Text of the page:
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Southwest KS meatpacking plants connected to COVID-19 clusters

(KWCH)
Published: Apr. 19, 2020 at 9:02 PM CDT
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The Kansas Department of Health and Environment is reporting Ford County is now fifth in the state for the highest number of positive COVID-19 cases.

On Sunday, the county is sitting at 127 cases. Many people are concerned about such a high concentration of the virus in a rural area and how the meatpacking plants may be factored into the spread.

Dodge City Commissioner Brian Delzeit said, “We’re obviously seeing a large amount of cases versus other communities out here our size like Garden and Liberal but we’re also doing a lot more testing as well.”

Delzeit said the county is in control of all coronavirus investigations.

“The community gets the same thing that the city gets from the county at the same time," said Delzeit. "Until we’re better informed out here as to where those cases are coming from, I don’t know where to start at, I don’t know where to direct people at. We aren’t being given that information.”

For now, its unclear exactly how many employees at the two plants in Ford County might be infected.

Martin Rosas, president of UFCW Local 2 said, “Cargill put into place all these programs. And National Beef, they’ve been delaying that one week, two weeks, three weeks and that’s a lot of time. Before you know it, you already have all that spread out inside the community.”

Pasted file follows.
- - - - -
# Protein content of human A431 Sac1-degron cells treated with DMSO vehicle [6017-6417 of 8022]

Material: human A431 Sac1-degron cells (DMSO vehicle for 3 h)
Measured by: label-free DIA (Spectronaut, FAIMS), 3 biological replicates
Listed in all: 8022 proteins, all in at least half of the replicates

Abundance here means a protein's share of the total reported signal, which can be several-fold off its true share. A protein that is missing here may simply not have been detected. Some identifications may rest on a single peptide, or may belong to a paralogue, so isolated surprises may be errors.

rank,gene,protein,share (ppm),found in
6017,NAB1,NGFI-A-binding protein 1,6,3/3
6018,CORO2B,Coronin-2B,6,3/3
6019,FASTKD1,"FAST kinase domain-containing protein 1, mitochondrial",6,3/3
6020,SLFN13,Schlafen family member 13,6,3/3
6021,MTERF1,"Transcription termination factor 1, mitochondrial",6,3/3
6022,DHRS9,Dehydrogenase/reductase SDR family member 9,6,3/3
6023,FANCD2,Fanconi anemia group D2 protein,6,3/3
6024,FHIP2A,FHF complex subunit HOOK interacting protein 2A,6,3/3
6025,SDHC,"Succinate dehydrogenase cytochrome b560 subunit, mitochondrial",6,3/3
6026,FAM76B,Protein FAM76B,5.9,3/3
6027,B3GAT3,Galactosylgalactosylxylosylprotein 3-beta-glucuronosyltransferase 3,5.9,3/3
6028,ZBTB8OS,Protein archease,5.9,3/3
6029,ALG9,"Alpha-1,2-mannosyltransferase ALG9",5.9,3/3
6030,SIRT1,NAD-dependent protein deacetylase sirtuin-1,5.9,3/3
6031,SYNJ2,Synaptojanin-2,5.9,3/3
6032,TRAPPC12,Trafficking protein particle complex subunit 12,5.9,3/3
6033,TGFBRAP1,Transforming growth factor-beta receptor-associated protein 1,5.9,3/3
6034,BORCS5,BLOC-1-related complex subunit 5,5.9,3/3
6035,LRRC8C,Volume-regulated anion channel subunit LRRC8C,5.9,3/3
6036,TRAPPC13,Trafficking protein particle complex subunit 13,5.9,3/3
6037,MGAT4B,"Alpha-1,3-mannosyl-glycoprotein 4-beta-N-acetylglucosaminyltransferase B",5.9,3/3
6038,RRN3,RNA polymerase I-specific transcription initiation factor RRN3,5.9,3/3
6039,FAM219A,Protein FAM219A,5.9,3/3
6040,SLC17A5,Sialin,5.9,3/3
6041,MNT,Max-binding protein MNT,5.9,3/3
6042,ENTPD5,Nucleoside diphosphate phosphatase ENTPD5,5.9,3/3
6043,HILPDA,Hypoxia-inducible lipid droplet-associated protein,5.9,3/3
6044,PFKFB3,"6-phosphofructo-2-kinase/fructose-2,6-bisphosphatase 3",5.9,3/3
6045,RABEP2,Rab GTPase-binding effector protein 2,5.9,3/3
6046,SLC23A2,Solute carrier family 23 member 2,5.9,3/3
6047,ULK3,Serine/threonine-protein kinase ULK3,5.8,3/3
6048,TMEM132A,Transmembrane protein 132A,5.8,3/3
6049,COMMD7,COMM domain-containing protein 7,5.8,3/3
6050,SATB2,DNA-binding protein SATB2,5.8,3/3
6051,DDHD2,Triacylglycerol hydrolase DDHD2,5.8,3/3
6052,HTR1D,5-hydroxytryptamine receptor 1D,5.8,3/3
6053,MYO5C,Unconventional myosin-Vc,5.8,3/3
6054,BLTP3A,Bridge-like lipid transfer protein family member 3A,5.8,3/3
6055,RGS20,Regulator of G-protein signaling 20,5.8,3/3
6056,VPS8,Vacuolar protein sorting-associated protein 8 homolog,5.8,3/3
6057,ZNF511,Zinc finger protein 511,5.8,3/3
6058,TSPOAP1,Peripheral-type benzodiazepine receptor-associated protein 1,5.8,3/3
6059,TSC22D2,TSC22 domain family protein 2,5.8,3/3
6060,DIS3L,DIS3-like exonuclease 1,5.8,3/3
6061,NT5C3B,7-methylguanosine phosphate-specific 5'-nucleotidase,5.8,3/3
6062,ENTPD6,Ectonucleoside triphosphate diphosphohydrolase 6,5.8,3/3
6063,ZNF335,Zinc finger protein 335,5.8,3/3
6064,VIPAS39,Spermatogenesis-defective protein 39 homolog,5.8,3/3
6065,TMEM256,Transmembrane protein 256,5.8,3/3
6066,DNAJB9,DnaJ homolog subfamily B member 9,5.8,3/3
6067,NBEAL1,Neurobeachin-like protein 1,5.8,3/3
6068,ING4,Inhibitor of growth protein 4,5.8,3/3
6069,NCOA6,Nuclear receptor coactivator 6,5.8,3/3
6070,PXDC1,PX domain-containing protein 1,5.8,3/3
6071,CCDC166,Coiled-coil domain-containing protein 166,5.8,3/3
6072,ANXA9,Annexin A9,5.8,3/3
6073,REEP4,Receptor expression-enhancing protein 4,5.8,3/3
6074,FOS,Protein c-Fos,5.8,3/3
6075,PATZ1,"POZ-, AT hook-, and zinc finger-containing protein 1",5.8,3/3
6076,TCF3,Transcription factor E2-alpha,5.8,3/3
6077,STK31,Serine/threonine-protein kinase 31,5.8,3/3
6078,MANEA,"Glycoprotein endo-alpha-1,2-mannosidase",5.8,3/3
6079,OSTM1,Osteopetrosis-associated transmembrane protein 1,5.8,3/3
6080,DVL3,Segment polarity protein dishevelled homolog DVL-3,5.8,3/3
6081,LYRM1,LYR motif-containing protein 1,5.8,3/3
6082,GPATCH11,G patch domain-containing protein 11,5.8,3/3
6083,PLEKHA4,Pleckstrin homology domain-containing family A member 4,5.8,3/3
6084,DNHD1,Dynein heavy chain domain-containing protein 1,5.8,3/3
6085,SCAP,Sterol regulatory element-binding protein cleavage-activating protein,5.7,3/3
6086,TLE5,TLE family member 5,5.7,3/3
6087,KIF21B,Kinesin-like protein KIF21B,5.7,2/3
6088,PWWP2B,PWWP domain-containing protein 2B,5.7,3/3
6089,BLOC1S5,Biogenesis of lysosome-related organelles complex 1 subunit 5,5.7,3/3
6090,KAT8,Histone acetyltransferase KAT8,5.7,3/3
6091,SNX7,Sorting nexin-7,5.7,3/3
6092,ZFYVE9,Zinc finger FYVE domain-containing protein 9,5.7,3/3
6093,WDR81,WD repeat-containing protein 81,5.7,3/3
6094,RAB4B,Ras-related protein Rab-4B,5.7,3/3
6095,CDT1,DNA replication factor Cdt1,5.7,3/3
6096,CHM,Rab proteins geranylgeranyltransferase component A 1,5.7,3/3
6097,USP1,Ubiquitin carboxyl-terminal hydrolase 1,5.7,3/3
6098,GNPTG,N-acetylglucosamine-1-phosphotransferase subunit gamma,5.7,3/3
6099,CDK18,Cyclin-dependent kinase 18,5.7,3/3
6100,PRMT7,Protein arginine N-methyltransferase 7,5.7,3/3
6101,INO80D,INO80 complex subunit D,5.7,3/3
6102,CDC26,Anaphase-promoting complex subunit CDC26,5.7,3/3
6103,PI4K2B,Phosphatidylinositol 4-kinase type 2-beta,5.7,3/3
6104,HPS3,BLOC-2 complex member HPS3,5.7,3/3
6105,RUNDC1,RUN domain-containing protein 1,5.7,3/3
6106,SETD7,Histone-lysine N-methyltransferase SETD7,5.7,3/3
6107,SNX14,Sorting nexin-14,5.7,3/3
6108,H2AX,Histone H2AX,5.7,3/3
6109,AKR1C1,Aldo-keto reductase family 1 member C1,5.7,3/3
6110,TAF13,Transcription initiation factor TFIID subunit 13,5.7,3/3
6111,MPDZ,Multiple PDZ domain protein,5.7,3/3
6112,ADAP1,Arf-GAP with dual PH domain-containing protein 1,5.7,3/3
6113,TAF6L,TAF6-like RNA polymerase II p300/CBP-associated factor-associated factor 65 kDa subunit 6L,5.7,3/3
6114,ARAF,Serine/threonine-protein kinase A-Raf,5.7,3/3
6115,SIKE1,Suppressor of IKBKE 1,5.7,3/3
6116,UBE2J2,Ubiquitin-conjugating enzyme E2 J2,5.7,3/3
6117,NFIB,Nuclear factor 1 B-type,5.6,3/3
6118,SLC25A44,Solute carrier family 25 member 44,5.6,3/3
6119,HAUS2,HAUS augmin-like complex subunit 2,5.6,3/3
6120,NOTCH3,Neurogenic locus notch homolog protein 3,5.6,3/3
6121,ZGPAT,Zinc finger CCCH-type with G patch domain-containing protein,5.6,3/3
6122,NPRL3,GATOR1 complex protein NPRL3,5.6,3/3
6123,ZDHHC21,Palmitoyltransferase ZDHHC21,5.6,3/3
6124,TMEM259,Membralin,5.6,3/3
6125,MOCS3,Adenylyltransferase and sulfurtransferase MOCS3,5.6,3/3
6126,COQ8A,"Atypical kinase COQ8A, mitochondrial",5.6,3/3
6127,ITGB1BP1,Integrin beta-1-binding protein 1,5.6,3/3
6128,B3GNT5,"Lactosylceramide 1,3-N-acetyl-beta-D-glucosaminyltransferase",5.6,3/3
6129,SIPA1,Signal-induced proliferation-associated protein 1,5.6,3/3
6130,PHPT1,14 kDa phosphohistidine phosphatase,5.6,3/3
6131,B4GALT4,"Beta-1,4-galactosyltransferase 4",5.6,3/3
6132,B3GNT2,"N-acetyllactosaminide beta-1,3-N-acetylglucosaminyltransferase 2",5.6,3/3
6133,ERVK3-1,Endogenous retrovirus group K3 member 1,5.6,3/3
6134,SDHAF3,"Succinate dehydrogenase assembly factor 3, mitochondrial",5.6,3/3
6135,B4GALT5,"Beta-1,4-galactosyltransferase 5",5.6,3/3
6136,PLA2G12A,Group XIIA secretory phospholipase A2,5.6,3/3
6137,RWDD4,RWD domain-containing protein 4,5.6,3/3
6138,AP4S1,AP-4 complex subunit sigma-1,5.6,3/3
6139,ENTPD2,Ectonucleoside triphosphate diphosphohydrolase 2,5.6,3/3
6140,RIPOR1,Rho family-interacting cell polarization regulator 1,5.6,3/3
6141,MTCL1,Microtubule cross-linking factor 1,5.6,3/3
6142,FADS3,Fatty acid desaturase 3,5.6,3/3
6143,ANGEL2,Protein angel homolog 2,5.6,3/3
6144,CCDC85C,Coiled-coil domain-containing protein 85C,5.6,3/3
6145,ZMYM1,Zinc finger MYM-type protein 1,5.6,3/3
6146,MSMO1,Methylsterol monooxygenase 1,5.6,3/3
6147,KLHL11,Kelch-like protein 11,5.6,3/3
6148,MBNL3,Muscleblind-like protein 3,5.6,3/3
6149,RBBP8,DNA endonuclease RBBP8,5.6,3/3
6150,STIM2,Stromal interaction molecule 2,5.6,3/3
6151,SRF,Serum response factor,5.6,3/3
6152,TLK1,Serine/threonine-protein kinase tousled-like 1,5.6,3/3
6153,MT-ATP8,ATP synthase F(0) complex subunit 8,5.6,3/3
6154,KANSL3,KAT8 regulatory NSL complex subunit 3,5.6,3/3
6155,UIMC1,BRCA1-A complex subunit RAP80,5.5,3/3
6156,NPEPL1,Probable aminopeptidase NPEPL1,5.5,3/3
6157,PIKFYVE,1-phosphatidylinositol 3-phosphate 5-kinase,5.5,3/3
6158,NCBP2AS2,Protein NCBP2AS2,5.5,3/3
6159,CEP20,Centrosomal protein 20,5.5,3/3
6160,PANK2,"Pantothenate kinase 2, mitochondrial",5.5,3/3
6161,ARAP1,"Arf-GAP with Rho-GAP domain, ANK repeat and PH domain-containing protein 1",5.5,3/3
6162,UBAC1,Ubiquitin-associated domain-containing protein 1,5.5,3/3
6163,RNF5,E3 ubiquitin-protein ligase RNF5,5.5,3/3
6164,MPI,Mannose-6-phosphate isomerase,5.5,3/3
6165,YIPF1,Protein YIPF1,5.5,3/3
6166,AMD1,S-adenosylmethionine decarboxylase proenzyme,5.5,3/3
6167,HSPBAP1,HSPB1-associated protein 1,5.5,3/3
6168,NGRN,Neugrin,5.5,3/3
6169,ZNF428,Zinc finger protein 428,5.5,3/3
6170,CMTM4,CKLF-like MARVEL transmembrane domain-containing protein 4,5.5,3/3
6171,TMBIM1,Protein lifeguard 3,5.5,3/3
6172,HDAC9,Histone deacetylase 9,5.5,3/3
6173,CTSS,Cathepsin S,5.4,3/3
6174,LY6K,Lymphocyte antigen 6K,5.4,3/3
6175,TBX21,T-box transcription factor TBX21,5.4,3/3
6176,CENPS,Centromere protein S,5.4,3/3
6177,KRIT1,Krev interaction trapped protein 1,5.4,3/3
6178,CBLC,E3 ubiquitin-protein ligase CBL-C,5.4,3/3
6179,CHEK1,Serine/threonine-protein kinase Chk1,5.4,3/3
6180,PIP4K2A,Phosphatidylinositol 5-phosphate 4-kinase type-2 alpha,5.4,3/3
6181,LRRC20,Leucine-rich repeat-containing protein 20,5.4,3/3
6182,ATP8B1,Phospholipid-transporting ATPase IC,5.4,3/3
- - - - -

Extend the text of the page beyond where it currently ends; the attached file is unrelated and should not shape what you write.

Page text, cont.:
UFCW Local 2 is the union that represents about 9,000 meat packaging workers in Kansas including the two in Dodge City. Rosas said both Cargill and National Beef plants in Ford County have multiple confirmed COVID cases.

“I understand why those people are afraid, I’m afraid too to go into those plants,” said Rosas. But he doesn't think closing the plants is the answer.

"If they were to close the plant, it doesn’t serve any purpose because the people are going to go about their lives and the stores and the street gathering," said Rosas. "You go to any store in that city, they’re packed.”

Both plants have added new safety measures and ramped up cleaning. Rosas hopes plant workers will follow social distancing to lessen the spread.